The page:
Processor or Handler

How do organic inspections work?

The purpose of an organic inspection is to confirm that your operation meets the NOP standards and regulations both before it is certified and every year after as long as it remains certified. Inspectors do this by confirming that what you say in your application, called an Organic System Plan (OSP), is what you are doing in practice.

An excellent, low-cost resource titled Preparing for Organic Inspection, which includes checklists and other resources, is available from NCAT's Sustainable Agriculture Project.

Organic Food Production

Organic Food Production - It's Easier Than You Think

The organic market is expanding at a rapid rate, and buyers demand more organic products than can be supplied domestically.

Processors and co-packers have a unique business opportunity to get into the organic market and help convert raw goods to shelf-ready food products to meet the demand and increase profitability.

Can I update my online organic directory profile?

We want to help our certified members grow their businesses, and in doing so the organic marketplace. One way we promote our members is by maintaining a searchable online directory of our certified operations. Those looking to find organic products or services can search by keyword, location, or sales method, including Community Supported Agriculture (CSA), farmers' markets, wholesale, export, and more.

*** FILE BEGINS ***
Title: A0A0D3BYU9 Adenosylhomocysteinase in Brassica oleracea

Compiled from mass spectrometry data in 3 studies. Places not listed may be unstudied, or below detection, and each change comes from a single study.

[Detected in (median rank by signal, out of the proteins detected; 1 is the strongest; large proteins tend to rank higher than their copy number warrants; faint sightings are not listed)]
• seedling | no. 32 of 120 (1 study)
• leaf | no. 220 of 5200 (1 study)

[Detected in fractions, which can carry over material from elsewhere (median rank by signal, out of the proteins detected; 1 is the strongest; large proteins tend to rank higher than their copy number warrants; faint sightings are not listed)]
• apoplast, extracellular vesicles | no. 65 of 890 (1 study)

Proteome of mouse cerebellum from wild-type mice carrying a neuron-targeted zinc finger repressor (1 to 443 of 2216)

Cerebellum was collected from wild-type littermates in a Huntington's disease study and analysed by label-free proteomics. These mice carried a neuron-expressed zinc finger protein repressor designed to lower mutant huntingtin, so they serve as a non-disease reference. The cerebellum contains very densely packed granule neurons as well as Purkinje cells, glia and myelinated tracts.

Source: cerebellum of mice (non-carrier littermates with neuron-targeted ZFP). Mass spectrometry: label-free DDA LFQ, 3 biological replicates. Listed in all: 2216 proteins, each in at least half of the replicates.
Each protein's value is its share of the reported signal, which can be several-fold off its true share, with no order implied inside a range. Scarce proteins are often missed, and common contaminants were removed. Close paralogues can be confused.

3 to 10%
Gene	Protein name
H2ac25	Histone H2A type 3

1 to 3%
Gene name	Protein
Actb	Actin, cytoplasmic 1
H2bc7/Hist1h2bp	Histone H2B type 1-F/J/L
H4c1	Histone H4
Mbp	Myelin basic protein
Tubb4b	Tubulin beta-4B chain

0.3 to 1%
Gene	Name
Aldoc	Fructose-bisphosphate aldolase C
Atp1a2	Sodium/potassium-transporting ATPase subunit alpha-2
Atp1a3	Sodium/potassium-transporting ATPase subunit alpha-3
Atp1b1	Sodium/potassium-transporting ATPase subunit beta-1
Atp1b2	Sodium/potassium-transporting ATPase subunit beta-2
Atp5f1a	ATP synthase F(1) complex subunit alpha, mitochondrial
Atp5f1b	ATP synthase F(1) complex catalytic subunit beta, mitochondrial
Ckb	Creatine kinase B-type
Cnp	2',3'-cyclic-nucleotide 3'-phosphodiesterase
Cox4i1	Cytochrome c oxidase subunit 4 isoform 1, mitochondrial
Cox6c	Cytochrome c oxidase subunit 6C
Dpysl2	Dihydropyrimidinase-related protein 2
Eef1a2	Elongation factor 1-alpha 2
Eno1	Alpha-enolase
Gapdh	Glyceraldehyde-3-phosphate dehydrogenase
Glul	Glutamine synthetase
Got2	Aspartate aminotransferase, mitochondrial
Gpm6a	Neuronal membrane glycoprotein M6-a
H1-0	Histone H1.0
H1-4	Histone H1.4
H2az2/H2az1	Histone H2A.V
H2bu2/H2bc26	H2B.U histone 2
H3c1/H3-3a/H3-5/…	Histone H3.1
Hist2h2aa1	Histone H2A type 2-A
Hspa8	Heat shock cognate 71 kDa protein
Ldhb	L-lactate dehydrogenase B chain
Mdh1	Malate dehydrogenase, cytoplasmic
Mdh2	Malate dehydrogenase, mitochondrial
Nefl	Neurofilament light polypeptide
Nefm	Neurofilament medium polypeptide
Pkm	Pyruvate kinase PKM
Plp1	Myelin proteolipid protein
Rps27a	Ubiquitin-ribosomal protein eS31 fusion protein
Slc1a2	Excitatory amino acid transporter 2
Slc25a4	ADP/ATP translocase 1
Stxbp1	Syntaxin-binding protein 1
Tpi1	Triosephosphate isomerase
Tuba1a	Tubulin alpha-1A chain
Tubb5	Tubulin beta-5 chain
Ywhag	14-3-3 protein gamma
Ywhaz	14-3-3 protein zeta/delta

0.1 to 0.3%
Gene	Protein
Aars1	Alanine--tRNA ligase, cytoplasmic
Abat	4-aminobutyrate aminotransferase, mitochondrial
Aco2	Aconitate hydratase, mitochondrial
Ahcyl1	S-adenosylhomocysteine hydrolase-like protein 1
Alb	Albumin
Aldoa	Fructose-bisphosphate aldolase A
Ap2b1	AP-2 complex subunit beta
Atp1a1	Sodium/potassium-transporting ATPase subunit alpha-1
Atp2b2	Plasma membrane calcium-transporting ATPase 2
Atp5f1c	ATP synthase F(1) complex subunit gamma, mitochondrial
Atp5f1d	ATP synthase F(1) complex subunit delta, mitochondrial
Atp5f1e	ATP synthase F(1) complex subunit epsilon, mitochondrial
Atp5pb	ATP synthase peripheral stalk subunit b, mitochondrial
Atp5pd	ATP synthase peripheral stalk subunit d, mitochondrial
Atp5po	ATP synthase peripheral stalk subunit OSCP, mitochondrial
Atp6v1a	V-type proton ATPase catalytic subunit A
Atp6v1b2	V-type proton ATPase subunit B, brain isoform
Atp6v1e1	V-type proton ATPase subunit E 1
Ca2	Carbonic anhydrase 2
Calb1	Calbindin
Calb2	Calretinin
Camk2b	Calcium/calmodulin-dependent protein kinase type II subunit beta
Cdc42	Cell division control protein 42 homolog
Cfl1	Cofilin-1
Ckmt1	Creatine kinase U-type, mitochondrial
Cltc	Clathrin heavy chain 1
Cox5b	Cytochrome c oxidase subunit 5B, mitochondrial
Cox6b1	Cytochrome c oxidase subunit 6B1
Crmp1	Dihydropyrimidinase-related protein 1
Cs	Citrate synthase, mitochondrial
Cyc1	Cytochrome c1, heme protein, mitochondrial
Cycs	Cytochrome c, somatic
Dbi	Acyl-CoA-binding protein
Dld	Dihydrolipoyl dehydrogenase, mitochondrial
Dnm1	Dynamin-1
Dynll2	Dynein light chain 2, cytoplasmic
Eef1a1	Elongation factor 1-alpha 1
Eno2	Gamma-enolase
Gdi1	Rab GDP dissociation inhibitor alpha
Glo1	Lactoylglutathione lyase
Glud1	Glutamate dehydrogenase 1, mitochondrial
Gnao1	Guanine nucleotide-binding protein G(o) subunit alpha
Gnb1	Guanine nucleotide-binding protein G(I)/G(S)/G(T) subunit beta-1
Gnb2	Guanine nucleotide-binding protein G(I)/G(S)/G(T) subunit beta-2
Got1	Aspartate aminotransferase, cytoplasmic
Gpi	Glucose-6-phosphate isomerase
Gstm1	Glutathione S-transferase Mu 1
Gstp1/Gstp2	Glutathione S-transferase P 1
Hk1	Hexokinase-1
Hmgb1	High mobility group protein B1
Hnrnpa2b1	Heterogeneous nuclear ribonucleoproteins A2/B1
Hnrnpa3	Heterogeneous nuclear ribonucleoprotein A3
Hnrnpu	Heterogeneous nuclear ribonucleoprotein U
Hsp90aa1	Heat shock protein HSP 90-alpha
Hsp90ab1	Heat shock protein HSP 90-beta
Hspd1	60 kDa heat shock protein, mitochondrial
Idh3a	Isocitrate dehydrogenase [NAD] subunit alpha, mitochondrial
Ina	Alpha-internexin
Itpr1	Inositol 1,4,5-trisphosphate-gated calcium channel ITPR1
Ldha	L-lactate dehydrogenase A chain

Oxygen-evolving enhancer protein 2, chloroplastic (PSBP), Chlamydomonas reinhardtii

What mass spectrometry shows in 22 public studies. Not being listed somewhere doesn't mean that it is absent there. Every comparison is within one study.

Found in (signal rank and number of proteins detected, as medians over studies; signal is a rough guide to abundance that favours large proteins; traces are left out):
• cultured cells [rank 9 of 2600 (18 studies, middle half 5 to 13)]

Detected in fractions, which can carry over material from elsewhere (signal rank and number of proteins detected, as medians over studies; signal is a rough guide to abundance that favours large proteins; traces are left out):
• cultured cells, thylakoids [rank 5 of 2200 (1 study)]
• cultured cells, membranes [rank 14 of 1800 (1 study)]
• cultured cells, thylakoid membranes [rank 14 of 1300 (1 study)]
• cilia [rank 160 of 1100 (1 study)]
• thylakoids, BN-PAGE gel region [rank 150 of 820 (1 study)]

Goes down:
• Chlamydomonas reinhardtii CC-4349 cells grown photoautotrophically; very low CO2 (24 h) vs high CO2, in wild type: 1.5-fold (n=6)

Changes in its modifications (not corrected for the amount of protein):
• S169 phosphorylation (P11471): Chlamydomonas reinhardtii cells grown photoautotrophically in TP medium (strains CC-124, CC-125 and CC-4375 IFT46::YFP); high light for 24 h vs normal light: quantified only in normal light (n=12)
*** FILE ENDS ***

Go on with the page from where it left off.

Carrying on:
Are organic claims allowed on my website or marketing?

We review websites and marketing of CCOF certified operations to ensure that organic claims are truthful and not misleading about the status of organic and nonorganic products. We look for any use of the word “organic” as well as the CCOF logo or USDA seal. Learn more about what CCOF looks for on a website and marketing to help you design a compliant website and prevent consumer confusion.

Uncertified Handler Affidavit

This form applies to uncertified storage facilities used by CCOF operations to store unsealed product or product in permeable packaging. It also applies to uncertified brokers, traders, wholesalers, or distributors that provide organic products to CCOF certified operations. It is not required for uncertified handlers supplying organic product in sealed, impermeable containers with final retail labeling that identifies the organic status and original certified producer.